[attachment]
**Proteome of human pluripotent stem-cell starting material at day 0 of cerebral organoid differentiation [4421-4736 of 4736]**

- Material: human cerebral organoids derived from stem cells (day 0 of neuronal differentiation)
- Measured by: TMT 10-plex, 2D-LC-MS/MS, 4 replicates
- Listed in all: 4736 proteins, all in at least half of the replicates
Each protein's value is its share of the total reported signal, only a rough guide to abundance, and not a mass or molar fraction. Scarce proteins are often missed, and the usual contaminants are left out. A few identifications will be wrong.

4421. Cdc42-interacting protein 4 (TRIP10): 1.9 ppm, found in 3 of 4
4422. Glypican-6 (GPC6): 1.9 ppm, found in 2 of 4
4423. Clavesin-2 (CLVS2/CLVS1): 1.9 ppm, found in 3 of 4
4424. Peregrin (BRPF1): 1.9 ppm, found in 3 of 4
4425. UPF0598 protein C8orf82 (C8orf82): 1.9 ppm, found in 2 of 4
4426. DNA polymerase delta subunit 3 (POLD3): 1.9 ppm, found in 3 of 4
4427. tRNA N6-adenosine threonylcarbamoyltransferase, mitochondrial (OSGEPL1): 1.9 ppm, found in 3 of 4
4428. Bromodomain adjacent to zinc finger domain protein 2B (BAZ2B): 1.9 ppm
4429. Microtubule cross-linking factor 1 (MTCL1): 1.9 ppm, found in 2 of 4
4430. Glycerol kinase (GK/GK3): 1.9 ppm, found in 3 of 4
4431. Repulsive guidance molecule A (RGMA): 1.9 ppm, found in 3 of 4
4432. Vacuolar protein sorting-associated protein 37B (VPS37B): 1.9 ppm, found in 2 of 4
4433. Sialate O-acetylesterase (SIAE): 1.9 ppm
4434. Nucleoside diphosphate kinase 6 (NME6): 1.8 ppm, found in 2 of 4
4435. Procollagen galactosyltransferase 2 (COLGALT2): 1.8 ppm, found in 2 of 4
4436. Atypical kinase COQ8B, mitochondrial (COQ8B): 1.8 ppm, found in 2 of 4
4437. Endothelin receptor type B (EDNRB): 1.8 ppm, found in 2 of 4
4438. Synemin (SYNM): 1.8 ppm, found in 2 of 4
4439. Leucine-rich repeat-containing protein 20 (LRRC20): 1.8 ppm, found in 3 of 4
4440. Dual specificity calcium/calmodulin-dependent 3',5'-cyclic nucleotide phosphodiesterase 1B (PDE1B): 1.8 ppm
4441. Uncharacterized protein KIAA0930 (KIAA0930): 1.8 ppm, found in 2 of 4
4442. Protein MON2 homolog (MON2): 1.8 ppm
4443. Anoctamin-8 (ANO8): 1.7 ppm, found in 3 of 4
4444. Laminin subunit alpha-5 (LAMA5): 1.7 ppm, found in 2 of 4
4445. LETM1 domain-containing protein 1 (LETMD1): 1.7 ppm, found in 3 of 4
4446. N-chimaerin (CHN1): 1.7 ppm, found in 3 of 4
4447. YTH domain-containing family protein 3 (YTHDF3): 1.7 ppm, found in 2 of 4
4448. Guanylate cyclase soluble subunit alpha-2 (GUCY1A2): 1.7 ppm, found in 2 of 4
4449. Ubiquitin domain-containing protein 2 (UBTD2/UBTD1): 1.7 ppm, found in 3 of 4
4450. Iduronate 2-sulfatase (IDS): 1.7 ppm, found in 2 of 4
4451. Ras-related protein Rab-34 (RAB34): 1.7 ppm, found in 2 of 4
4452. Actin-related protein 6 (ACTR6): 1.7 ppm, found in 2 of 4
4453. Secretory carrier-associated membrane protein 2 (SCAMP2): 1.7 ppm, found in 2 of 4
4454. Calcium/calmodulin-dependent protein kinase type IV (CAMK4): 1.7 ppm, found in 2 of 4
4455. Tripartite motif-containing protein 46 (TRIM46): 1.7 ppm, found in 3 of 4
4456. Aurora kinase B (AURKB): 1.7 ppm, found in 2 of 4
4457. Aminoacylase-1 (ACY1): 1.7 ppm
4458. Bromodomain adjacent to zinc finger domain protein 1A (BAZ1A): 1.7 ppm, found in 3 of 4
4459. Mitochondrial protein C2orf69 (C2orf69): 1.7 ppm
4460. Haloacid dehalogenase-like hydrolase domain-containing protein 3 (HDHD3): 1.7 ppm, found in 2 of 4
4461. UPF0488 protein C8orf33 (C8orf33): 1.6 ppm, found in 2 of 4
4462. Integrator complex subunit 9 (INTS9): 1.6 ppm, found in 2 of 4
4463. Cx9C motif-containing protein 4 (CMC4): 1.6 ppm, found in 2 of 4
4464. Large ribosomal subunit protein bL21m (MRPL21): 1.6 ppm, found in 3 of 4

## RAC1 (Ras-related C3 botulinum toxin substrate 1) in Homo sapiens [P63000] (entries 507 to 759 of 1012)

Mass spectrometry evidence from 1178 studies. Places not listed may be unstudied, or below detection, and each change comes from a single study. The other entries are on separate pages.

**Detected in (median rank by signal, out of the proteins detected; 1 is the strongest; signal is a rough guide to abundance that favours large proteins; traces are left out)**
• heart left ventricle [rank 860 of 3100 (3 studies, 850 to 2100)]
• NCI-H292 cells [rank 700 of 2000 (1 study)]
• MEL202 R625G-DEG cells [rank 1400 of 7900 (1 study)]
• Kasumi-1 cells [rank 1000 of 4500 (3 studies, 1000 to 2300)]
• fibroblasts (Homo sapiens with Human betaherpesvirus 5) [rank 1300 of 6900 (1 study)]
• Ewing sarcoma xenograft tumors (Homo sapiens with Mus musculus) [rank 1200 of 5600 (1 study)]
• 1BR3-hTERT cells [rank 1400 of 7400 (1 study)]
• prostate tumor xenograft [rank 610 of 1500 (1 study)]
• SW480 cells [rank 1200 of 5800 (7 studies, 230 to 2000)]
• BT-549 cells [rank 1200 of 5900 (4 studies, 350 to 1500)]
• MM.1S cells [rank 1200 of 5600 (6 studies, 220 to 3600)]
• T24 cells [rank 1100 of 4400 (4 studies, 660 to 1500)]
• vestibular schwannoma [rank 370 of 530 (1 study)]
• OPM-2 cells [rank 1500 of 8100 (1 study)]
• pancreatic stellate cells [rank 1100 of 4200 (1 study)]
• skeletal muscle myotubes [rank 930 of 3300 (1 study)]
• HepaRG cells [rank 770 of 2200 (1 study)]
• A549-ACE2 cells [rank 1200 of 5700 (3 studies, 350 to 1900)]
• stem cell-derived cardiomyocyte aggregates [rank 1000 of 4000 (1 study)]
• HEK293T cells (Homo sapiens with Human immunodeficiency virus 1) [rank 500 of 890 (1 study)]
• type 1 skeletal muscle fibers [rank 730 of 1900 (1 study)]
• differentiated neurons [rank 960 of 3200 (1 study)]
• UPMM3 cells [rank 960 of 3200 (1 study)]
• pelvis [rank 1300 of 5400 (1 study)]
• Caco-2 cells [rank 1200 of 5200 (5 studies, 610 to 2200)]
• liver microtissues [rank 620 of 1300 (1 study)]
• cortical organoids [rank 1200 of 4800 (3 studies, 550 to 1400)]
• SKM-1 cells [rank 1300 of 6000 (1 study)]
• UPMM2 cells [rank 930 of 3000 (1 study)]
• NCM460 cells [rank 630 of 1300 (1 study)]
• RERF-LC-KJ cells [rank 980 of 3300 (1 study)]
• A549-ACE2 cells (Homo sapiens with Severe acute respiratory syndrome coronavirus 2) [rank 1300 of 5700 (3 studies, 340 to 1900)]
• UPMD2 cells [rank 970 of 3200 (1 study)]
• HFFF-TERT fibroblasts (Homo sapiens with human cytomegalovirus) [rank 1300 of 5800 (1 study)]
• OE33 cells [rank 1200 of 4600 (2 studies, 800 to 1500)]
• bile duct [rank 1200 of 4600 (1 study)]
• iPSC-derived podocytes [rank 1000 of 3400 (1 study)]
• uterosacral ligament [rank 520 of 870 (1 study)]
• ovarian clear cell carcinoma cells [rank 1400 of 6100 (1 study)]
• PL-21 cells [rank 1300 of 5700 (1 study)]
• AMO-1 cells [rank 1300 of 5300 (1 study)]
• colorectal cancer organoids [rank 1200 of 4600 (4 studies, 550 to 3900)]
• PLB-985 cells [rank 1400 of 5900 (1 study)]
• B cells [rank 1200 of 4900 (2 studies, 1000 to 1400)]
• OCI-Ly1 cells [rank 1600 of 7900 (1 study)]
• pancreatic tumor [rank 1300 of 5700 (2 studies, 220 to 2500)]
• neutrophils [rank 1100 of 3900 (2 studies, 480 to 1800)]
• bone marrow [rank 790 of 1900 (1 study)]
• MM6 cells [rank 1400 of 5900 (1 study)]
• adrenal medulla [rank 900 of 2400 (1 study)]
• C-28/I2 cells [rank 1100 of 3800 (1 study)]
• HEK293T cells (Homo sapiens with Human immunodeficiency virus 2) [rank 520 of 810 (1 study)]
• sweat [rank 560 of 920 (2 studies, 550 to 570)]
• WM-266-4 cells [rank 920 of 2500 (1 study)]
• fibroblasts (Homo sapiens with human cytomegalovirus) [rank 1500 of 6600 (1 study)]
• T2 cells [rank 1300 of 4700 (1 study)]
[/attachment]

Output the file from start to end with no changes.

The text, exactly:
**Proteome of human pluripotent stem-cell starting material at day 0 of cerebral organoid differentiation [4421-4736 of 4736]**

- Material: human cerebral organoids derived from stem cells (day 0 of neuronal differentiation)
- Measured by: TMT 10-plex, 2D-LC-MS/MS, 4 replicates
- Listed in all: 4736 proteins, all in at least half of the replicates
Each protein's value is its share of the total reported signal, only a rough guide to abundance, and not a mass or molar fraction. Scarce proteins are often missed, and the usual contaminants are left out. A few identifications will be wrong.

4421. Cdc42-interacting protein 4 (TRIP10): 1.9 ppm, found in 3 of 4
4422. Glypican-6 (GPC6): 1.9 ppm, found in 2 of 4
4423. Clavesin-2 (CLVS2/CLVS1): 1.9 ppm, found in 3 of 4
4424. Peregrin (BRPF1): 1.9 ppm, found in 3 of 4
4425. UPF0598 protein C8orf82 (C8orf82): 1.9 ppm, found in 2 of 4
4426. DNA polymerase delta subunit 3 (POLD3): 1.9 ppm, found in 3 of 4
4427. tRNA N6-adenosine threonylcarbamoyltransferase, mitochondrial (OSGEPL1): 1.9 ppm, found in 3 of 4
4428. Bromodomain adjacent to zinc finger domain protein 2B (BAZ2B): 1.9 ppm
4429. Microtubule cross-linking factor 1 (MTCL1): 1.9 ppm, found in 2 of 4
4430. Glycerol kinase (GK/GK3): 1.9 ppm, found in 3 of 4
4431. Repulsive guidance molecule A (RGMA): 1.9 ppm, found in 3 of 4
4432. Vacuolar protein sorting-associated protein 37B (VPS37B): 1.9 ppm, found in 2 of 4
4433. Sialate O-acetylesterase (SIAE): 1.9 ppm
4434. Nucleoside diphosphate kinase 6 (NME6): 1.8 ppm, found in 2 of 4
4435. Procollagen galactosyltransferase 2 (COLGALT2): 1.8 ppm, found in 2 of 4
4436. Atypical kinase COQ8B, mitochondrial (COQ8B): 1.8 ppm, found in 2 of 4
4437. Endothelin receptor type B (EDNRB): 1.8 ppm, found in 2 of 4
4438. Synemin (SYNM): 1.8 ppm, found in 2 of 4
4439. Leucine-rich repeat-containing protein 20 (LRRC20): 1.8 ppm, found in 3 of 4
4440. Dual specificity calcium/calmodulin-dependent 3',5'-cyclic nucleotide phosphodiesterase 1B (PDE1B): 1.8 ppm
4441. Uncharacterized protein KIAA0930 (KIAA0930): 1.8 ppm, found in 2 of 4
4442. Protein MON2 homolog (MON2): 1.8 ppm
4443. Anoctamin-8 (ANO8): 1.7 ppm, found in 3 of 4
4444. Laminin subunit alpha-5 (LAMA5): 1.7 ppm, found in 2 of 4
4445. LETM1 domain-containing protein 1 (LETMD1): 1.7 ppm, found in 3 of 4
4446. N-chimaerin (CHN1): 1.7 ppm, found in 3 of 4
4447. YTH domain-containing family protein 3 (YTHDF3): 1.7 ppm, found in 2 of 4
4448. Guanylate cyclase soluble subunit alpha-2 (GUCY1A2): 1.7 ppm, found in 2 of 4
4449. Ubiquitin domain-containing protein 2 (UBTD2/UBTD1): 1.7 ppm, found in 3 of 4
4450. Iduronate 2-sulfatase (IDS): 1.7 ppm, found in 2 of 4
4451. Ras-related protein Rab-34 (RAB34): 1.7 ppm, found in 2 of 4
4452. Actin-related protein 6 (ACTR6): 1.7 ppm, found in 2 of 4
4453. Secretory carrier-associated membrane protein 2 (SCAMP2): 1.7 ppm, found in 2 of 4
4454. Calcium/calmodulin-dependent protein kinase type IV (CAMK4): 1.7 ppm, found in 2 of 4
4455. Tripartite motif-containing protein 46 (TRIM46): 1.7 ppm, found in 3 of 4
4456. Aurora kinase B (AURKB): 1.7 ppm, found in 2 of 4
4457. Aminoacylase-1 (ACY1): 1.7 ppm
4458. Bromodomain adjacent to zinc finger domain protein 1A (BAZ1A): 1.7 ppm, found in 3 of 4
4459. Mitochondrial protein C2orf69 (C2orf69): 1.7 ppm
4460. Haloacid dehalogenase-like hydrolase domain-containing protein 3 (HDHD3): 1.7 ppm, found in 2 of 4
4461. UPF0488 protein C8orf33 (C8orf33): 1.6 ppm, found in 2 of 4
4462. Integrator complex subunit 9 (INTS9): 1.6 ppm, found in 2 of 4
4463. Cx9C motif-containing protein 4 (CMC4): 1.6 ppm, found in 2 of 4
4464. Large ribosomal subunit protein bL21m (MRPL21): 1.6 ppm, found in 3 of 4

## RAC1 (Ras-related C3 botulinum toxin substrate 1) in Homo sapiens [P63000] (entries 507 to 759 of 1012)

Mass spectrometry evidence from 1178 studies. Places not listed may be unstudied, or below detection, and each change comes from a single study. The other entries are on separate pages.

**Detected in (median rank by signal, out of the proteins detected; 1 is the strongest; signal is a rough guide to abundance that favours large proteins; traces are left out)**
• heart left ventricle [rank 860 of 3100 (3 studies, 850 to 2100)]
• NCI-H292 cells [rank 700 of 2000 (1 study)]
• MEL202 R625G-DEG cells [rank 1400 of 7900 (1 study)]
• Kasumi-1 cells [rank 1000 of 4500 (3 studies, 1000 to 2300)]
• fibroblasts (Homo sapiens with Human betaherpesvirus 5) [rank 1300 of 6900 (1 study)]
• Ewing sarcoma xenograft tumors (Homo sapiens with Mus musculus) [rank 1200 of 5600 (1 study)]
• 1BR3-hTERT cells [rank 1400 of 7400 (1 study)]
• prostate tumor xenograft [rank 610 of 1500 (1 study)]
• SW480 cells [rank 1200 of 5800 (7 studies, 230 to 2000)]
• BT-549 cells [rank 1200 of 5900 (4 studies, 350 to 1500)]
• MM.1S cells [rank 1200 of 5600 (6 studies, 220 to 3600)]
• T24 cells [rank 1100 of 4400 (4 studies, 660 to 1500)]
• vestibular schwannoma [rank 370 of 530 (1 study)]
• OPM-2 cells [rank 1500 of 8100 (1 study)]
• pancreatic stellate cells [rank 1100 of 4200 (1 study)]
• skeletal muscle myotubes [rank 930 of 3300 (1 study)]
• HepaRG cells [rank 770 of 2200 (1 study)]
• A549-ACE2 cells [rank 1200 of 5700 (3 studies, 350 to 1900)]
• stem cell-derived cardiomyocyte aggregates [rank 1000 of 4000 (1 study)]
• HEK293T cells (Homo sapiens with Human immunodeficiency virus 1) [rank 500 of 890 (1 study)]
• type 1 skeletal muscle fibers [rank 730 of 1900 (1 study)]
• differentiated neurons [rank 960 of 3200 (1 study)]
• UPMM3 cells [rank 960 of 3200 (1 study)]
• pelvis [rank 1300 of 5400 (1 study)]
• Caco-2 cells [rank 1200 of 5200 (5 studies, 610 to 2200)]
• liver microtissues [rank 620 of 1300 (1 study)]
• cortical organoids [rank 1200 of 4800 (3 studies, 550 to 1400)]
• SKM-1 cells [rank 1300 of 6000 (1 study)]
• UPMM2 cells [rank 930 of 3000 (1 study)]
• NCM460 cells [rank 630 of 1300 (1 study)]
• RERF-LC-KJ cells [rank 980 of 3300 (1 study)]
• A549-ACE2 cells (Homo sapiens with Severe acute respiratory syndrome coronavirus 2) [rank 1300 of 5700 (3 studies, 340 to 1900)]
• UPMD2 cells [rank 970 of 3200 (1 study)]
• HFFF-TERT fibroblasts (Homo sapiens with human cytomegalovirus) [rank 1300 of 5800 (1 study)]
• OE33 cells [rank 1200 of 4600 (2 studies, 800 to 1500)]
• bile duct [rank 1200 of 4600 (1 study)]
• iPSC-derived podocytes [rank 1000 of 3400 (1 study)]
• uterosacral ligament [rank 520 of 870 (1 study)]
• ovarian clear cell carcinoma cells [rank 1400 of 6100 (1 study)]
• PL-21 cells [rank 1300 of 5700 (1 study)]
• AMO-1 cells [rank 1300 of 5300 (1 study)]
• colorectal cancer organoids [rank 1200 of 4600 (4 studies, 550 to 3900)]
• PLB-985 cells [rank 1400 of 5900 (1 study)]
• B cells [rank 1200 of 4900 (2 studies, 1000 to 1400)]
• OCI-Ly1 cells [rank 1600 of 7900 (1 study)]
• pancreatic tumor [rank 1300 of 5700 (2 studies, 220 to 2500)]
• neutrophils [rank 1100 of 3900 (2 studies, 480 to 1800)]
• bone marrow [rank 790 of 1900 (1 study)]
• MM6 cells [rank 1400 of 5900 (1 study)]
• adrenal medulla [rank 900 of 2400 (1 study)]
• C-28/I2 cells [rank 1100 of 3800 (1 study)]
• HEK293T cells (Homo sapiens with Human immunodeficiency virus 2) [rank 520 of 810 (1 study)]
• sweat [rank 560 of 920 (2 studies, 550 to 570)]
• WM-266-4 cells [rank 920 of 2500 (1 study)]
• fibroblasts (Homo sapiens with human cytomegalovirus) [rank 1500 of 6600 (1 study)]
• T2 cells [rank 1300 of 4700 (1 study)]